pain and joy got married

14 Aug


Can pain and discomfort glove the hand of plenty bearing gifts?
Joy exists not in spite of but because of obstacles – I assert this morning.
What do we have in the end, after bouts of illness and love, but just ourselves?
And the gift of this self is won in a simple marathon.
Outlasting our every thought, we still exist –
and in the ending miles,
we learn to be there in whatever way we are,
accumulated skeletons,
in need of nothing,
ready for any errand,
sitting in dull evening light,
a raging sunset escaping in rays between our ribs.

15 Responses to “pain and joy got married”

  1. smilecalm August 14, 2016 at 5:04 pm #

    smiling to that calm
    balancing between
    Himalayan valleys
    above & below, Marga 🙂

    • marga t. August 14, 2016 at 11:24 pm #

      I had almost forgotten
      how it is to be given
      a reflection back
      from such a fine friend.
      I can see now the rope one can walk
      with a parasol
      from valley to mountain top and back again.

  2. Michael August 14, 2016 at 6:03 pm #

    Beautifully written, M. The closing, about the light escaping between our ribs, felt exquisite and haunting all at once. And I think you are on to something here with the whole idea of whittling down to all that can truly be left– to all that is worth keeping– which is just who we are. That and nothing else. We are always resisting being brought to this true accounting, where we find so little, and all that we need.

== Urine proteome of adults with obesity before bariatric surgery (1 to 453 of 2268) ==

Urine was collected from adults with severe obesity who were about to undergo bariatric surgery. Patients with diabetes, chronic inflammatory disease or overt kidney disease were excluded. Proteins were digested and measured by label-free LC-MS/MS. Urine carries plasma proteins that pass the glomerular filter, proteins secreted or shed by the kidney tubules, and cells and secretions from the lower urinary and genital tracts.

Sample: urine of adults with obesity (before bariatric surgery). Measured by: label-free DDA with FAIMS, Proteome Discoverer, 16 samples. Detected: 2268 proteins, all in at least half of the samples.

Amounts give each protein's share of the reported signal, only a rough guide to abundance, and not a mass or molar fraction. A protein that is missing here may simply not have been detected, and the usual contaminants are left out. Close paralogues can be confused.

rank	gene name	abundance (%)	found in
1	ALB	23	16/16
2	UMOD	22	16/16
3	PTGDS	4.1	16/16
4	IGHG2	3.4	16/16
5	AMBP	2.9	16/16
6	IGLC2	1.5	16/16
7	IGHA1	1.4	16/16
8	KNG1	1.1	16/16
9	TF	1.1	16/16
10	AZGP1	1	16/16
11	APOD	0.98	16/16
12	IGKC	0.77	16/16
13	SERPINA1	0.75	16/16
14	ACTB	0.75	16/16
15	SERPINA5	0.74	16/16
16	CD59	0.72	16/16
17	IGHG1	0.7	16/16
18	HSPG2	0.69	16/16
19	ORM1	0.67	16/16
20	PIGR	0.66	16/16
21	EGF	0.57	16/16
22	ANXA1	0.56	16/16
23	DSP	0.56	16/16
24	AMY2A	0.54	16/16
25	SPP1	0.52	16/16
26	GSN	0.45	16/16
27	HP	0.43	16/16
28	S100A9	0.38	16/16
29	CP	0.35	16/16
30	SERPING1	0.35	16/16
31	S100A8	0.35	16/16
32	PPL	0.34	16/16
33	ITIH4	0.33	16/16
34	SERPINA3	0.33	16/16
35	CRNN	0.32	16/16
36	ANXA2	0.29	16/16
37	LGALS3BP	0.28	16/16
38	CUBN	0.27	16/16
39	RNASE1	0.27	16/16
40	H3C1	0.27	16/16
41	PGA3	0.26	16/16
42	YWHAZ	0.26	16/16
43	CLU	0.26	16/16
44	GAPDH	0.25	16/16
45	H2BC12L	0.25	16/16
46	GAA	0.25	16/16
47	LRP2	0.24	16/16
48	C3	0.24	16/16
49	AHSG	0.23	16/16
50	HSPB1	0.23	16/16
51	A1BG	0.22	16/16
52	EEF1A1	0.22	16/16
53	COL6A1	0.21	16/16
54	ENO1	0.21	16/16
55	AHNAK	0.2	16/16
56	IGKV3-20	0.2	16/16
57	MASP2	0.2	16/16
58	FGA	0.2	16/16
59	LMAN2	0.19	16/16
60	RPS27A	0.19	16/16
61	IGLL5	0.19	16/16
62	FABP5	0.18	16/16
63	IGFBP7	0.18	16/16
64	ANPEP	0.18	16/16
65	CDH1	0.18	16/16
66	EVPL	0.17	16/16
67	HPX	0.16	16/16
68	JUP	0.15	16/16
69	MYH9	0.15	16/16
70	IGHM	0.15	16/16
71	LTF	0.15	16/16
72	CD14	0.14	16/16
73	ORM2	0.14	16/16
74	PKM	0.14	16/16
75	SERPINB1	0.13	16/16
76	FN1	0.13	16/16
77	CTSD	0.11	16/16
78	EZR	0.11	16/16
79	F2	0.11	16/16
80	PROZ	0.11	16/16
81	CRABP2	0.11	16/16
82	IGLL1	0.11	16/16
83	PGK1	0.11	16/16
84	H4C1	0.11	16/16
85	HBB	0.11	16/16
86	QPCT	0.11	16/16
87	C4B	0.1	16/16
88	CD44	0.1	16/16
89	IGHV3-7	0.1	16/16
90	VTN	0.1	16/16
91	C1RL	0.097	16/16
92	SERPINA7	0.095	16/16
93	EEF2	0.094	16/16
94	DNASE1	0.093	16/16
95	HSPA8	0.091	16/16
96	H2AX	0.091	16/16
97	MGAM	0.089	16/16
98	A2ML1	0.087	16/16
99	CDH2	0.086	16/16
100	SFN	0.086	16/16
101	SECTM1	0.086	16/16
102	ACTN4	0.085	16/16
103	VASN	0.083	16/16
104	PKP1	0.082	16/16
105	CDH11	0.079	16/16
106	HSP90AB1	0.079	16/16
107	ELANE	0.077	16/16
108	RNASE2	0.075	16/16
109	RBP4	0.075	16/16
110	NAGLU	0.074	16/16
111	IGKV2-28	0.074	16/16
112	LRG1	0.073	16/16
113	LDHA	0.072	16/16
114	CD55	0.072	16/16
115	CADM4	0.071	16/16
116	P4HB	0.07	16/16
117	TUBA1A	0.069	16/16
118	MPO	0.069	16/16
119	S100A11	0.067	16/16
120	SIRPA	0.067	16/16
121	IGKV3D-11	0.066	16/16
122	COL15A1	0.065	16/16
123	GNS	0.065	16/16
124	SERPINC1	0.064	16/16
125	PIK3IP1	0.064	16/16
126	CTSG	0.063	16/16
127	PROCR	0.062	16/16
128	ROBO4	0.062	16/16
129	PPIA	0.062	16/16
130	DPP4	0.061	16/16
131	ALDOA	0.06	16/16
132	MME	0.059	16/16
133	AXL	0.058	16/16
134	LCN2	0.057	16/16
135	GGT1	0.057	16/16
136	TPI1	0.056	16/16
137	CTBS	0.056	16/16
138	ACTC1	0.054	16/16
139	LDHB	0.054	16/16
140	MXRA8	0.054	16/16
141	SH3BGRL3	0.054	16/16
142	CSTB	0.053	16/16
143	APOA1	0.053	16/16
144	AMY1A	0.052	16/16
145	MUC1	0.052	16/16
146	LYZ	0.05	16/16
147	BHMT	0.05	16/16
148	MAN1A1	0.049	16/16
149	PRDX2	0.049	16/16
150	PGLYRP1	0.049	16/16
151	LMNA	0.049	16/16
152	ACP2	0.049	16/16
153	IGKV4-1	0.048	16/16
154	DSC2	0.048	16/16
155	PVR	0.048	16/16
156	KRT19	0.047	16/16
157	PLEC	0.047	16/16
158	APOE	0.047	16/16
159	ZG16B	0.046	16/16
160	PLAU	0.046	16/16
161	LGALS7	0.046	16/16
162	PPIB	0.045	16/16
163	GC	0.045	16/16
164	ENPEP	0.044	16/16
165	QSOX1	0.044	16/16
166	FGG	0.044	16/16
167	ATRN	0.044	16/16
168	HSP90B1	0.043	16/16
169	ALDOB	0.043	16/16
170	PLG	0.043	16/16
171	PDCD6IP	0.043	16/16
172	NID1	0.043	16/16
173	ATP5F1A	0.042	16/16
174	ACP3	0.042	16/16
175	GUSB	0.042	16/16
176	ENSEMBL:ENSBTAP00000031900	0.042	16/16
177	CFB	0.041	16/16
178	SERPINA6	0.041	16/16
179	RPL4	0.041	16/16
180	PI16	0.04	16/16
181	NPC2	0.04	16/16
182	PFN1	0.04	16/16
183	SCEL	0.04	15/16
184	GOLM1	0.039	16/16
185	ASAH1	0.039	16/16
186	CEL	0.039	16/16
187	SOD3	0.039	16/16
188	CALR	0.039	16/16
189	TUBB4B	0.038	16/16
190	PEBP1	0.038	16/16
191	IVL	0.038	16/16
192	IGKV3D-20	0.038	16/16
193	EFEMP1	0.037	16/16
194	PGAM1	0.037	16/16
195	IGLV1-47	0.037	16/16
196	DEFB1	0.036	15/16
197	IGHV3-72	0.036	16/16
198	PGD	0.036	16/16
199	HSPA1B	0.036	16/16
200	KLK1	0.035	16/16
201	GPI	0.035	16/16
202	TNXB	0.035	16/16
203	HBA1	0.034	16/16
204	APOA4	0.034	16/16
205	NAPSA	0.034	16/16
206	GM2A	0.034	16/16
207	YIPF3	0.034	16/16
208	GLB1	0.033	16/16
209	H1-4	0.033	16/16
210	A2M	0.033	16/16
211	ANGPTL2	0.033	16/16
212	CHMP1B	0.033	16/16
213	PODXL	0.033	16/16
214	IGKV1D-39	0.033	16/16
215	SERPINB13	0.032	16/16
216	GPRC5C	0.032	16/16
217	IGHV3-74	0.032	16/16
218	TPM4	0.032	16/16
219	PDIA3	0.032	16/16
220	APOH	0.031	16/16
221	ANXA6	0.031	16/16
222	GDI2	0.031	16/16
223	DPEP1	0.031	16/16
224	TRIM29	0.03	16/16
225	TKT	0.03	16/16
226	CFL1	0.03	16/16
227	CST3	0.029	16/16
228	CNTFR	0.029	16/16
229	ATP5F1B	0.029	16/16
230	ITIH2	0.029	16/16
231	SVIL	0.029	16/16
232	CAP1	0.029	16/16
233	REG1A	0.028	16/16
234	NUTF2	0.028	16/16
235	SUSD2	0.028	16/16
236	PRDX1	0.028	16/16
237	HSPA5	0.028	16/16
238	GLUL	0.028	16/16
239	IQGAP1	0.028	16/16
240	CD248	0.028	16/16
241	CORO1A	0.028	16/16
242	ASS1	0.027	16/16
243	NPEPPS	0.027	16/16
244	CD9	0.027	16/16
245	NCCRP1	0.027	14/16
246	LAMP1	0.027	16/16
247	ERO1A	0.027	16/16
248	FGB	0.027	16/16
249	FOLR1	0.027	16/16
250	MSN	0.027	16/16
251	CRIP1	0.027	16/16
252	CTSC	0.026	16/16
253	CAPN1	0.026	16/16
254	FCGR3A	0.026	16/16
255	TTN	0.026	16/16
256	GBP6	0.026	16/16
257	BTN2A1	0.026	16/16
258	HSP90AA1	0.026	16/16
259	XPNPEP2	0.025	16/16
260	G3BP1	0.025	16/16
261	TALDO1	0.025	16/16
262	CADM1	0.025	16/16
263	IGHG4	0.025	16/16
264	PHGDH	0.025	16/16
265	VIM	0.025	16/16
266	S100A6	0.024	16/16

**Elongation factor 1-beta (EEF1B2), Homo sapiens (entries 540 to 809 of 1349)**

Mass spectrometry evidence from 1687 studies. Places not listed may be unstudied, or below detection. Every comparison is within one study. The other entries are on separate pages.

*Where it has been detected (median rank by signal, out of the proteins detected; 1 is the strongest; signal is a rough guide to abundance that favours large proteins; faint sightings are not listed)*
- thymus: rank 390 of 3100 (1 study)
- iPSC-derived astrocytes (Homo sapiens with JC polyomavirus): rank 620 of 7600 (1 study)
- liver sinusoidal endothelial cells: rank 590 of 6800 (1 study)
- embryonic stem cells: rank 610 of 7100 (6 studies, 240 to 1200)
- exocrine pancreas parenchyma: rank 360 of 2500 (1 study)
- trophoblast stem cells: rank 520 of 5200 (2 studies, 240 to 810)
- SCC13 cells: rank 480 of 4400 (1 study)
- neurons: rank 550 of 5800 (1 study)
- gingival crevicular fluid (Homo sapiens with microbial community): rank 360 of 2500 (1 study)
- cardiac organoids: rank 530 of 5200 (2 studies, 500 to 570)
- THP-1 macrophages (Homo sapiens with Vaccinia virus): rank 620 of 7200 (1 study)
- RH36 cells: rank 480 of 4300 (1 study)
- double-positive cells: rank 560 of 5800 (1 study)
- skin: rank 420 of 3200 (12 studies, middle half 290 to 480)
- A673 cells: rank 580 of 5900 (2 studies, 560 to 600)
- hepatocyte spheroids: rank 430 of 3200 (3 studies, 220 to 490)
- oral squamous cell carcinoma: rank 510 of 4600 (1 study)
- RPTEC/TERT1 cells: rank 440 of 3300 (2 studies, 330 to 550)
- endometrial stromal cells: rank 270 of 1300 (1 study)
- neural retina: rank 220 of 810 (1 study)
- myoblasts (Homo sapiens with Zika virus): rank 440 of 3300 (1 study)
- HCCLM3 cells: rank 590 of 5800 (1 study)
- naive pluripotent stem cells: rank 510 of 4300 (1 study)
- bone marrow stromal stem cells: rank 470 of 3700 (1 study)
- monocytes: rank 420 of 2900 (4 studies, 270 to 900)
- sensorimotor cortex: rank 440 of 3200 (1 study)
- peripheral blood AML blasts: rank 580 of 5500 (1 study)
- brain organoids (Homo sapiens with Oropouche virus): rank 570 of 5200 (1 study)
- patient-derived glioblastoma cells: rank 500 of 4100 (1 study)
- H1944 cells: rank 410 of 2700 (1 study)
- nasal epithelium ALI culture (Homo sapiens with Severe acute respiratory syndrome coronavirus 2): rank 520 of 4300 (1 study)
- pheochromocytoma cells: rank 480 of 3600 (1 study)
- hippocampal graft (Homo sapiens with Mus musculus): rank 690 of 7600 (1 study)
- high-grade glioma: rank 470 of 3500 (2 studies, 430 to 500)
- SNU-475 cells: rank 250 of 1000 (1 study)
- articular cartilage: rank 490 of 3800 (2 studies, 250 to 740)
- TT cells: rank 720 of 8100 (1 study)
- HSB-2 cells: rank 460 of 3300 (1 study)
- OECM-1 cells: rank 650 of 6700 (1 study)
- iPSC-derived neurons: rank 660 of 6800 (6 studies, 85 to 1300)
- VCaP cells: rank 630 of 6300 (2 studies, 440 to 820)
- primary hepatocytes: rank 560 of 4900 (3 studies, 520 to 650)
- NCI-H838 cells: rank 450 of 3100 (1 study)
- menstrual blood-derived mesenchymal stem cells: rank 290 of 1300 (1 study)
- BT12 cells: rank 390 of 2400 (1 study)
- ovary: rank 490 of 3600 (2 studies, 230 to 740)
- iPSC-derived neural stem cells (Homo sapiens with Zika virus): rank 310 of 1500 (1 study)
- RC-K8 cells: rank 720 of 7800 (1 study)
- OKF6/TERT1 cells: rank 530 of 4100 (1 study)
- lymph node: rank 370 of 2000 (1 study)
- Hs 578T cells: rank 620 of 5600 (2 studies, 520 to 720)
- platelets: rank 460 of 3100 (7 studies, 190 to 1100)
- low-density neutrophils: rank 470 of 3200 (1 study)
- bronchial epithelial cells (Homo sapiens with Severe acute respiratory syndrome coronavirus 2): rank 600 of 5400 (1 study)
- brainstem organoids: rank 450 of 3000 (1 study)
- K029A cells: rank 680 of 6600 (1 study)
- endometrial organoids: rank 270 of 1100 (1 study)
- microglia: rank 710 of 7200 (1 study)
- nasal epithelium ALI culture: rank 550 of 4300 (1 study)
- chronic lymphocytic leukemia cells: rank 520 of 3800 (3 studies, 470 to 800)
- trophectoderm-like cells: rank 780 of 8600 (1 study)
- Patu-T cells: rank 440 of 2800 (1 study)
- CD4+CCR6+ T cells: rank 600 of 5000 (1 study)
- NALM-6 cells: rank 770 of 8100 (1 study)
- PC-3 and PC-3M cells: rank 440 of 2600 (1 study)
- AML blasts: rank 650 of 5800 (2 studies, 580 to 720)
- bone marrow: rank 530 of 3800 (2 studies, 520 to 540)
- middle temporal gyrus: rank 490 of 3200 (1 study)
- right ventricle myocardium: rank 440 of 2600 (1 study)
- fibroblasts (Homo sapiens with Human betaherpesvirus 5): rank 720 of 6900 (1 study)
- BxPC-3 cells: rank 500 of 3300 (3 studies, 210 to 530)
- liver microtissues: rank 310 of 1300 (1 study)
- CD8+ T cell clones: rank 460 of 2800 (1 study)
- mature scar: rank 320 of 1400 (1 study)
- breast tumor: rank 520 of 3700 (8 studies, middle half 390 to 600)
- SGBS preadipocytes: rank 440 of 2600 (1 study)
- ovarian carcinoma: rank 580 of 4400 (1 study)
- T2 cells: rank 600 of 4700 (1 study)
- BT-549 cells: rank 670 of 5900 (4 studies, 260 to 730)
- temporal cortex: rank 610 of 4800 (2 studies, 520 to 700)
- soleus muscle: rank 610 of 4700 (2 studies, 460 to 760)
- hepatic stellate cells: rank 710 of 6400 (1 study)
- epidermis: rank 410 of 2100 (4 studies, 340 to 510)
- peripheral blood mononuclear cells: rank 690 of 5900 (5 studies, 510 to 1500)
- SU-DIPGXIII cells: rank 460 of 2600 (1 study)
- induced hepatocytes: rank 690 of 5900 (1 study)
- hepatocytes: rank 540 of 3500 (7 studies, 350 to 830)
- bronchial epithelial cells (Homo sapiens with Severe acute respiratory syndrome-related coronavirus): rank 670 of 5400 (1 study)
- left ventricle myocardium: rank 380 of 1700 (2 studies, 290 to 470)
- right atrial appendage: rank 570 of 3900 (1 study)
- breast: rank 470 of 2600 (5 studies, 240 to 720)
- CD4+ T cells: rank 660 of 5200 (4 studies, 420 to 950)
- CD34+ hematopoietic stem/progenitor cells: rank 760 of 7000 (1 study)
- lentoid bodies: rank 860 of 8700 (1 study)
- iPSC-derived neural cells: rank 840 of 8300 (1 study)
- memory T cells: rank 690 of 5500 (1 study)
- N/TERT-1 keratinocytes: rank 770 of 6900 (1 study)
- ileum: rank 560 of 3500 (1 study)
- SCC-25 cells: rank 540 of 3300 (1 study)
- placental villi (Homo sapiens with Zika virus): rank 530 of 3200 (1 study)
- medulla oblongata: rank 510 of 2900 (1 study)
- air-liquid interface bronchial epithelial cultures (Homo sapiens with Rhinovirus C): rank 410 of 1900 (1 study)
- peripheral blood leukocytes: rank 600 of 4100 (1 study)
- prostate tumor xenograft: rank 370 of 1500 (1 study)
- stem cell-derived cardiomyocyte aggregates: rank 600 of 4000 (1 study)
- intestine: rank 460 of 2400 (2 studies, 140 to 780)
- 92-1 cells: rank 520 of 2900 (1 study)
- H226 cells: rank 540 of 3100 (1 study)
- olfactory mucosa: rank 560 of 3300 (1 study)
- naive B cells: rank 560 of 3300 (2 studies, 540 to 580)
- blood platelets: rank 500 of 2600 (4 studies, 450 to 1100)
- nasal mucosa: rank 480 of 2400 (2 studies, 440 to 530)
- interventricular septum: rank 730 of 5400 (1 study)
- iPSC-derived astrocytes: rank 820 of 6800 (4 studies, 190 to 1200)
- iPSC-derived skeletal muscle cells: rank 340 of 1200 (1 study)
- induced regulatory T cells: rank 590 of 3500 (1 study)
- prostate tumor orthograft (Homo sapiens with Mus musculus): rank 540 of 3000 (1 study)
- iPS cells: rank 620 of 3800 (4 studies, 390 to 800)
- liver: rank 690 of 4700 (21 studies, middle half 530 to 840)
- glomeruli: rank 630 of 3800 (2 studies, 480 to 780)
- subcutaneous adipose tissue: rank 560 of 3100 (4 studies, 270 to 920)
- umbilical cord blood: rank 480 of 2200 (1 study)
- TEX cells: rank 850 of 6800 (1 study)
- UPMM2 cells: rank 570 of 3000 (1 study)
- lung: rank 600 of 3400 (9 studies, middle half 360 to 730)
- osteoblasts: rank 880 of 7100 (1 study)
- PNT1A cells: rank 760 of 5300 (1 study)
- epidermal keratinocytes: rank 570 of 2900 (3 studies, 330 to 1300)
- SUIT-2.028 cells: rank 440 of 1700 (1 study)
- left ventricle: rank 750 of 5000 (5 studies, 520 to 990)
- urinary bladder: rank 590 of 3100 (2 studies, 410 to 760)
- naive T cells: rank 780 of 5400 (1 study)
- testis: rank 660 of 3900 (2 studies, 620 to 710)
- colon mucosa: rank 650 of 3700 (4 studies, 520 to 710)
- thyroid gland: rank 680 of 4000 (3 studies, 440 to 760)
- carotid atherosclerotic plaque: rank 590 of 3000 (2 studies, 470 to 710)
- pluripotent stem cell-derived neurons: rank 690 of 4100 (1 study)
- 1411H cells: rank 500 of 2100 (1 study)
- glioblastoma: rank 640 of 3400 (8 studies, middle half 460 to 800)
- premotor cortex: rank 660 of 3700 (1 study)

Sending joy!

    • marga t. August 14, 2016 at 11:26 pm #

      Receiving your joy in my expansive yet still narrow corner. I feel I’ve had a crash course this summer in this whittling down that I’m just now coming to appreciate. True Accounting – I like that – wanna join me in a start up by that name?

      • Michael August 18, 2016 at 12:48 am #

        Yes, please.

  3. Dr. Mike Campbell August 14, 2016 at 8:27 pm #

    We don’t’ seem to be receiving all of your post but when we do, they’re a delight to mind and heart. You certainly nailed down the essence of understanding with this one my friend and we thank you.

    • marga t. August 14, 2016 at 11:29 pm #

      Dr. Mike! How’s the desert view? I’ve not been posting in a long while, so to receive your visit so immediately upon returning feels a miraculous blessing on my head today. 🙂

  4. Hariod Brawn August 14, 2016 at 10:15 pm #

    Poignant, Marga, and I was reminded somewhat of Dennis Potter’s “blossomest blossom”, which he described when he looked out of his window into the orchard, and knowing his cancer would take his remaining life within a matter of weeks: